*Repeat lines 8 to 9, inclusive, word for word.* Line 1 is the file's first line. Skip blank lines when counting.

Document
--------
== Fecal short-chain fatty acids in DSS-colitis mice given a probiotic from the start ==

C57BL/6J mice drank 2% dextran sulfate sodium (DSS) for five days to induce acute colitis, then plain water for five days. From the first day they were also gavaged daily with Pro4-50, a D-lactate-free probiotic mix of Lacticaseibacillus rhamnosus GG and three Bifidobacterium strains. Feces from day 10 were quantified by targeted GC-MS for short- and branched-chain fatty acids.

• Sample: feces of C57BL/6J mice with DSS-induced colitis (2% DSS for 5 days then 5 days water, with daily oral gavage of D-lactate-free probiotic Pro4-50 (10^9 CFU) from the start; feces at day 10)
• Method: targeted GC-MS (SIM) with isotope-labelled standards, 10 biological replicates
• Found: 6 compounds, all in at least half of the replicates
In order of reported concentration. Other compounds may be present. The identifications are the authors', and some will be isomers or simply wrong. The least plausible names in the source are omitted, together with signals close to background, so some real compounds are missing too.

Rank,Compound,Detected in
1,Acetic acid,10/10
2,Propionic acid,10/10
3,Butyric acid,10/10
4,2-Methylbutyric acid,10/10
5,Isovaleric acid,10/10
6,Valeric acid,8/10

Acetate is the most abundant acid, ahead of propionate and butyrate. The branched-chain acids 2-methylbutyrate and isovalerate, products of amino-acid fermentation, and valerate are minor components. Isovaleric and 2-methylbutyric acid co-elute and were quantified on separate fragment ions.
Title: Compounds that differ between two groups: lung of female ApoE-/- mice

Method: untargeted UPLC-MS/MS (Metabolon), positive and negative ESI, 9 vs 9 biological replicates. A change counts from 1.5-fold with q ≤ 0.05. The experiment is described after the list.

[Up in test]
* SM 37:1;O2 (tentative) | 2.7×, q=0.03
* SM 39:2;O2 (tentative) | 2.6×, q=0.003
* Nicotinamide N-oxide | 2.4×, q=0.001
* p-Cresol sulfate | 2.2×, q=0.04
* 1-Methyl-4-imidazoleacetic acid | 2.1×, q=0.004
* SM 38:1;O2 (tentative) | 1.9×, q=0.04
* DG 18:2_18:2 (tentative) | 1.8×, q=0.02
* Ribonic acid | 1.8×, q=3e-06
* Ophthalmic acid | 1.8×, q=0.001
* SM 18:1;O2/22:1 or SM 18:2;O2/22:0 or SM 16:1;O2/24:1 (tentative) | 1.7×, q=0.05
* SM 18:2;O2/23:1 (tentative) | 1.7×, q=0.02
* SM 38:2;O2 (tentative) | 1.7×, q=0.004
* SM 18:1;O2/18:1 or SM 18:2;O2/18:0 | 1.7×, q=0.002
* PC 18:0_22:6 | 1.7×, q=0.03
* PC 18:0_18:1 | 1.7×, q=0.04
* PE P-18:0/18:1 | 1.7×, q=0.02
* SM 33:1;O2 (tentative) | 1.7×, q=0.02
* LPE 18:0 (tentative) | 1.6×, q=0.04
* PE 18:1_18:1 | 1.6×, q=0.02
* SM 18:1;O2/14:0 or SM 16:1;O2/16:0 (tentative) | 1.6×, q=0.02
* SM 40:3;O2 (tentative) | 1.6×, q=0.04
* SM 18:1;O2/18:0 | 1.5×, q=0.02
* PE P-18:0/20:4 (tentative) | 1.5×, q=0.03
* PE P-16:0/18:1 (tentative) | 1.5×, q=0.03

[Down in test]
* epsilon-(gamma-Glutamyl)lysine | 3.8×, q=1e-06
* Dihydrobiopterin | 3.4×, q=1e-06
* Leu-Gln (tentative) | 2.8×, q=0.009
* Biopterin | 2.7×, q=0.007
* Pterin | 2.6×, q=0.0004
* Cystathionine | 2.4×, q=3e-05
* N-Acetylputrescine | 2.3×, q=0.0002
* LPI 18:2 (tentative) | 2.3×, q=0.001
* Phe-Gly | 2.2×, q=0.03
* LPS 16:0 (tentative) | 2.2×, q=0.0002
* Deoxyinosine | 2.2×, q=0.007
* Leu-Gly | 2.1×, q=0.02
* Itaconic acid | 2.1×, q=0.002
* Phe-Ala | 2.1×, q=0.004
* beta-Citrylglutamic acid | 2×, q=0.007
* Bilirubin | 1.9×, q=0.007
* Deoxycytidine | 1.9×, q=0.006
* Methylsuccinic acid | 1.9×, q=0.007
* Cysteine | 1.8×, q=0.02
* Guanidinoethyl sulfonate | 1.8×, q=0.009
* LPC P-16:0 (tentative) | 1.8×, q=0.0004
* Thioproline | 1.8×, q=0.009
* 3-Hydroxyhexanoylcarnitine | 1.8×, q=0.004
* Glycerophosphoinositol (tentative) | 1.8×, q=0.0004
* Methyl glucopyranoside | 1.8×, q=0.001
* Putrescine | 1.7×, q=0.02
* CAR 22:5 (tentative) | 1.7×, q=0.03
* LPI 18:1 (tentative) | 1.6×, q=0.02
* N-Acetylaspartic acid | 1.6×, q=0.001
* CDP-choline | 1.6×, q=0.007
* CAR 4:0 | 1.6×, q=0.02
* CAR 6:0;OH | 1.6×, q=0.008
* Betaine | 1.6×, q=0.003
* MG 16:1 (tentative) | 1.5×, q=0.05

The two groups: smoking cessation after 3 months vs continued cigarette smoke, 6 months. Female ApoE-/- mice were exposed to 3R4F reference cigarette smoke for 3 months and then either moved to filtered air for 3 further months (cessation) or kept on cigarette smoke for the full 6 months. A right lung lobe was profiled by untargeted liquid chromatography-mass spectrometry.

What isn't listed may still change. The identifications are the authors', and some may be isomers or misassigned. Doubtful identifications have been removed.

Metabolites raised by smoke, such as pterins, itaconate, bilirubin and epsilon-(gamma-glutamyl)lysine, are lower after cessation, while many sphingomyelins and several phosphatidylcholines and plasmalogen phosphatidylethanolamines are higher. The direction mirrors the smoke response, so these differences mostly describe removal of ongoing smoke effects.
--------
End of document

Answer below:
1,Acetic acid,10/10
2,Propionic acid,10/10